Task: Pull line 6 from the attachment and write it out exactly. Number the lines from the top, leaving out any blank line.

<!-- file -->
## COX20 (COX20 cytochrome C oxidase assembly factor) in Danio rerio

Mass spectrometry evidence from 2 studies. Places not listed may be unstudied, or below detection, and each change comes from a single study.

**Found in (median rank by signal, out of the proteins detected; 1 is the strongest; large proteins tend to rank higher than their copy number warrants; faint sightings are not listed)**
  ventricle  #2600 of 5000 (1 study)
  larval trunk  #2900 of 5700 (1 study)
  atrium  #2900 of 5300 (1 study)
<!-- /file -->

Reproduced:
  atrium  #2900 of 5300 (1 study)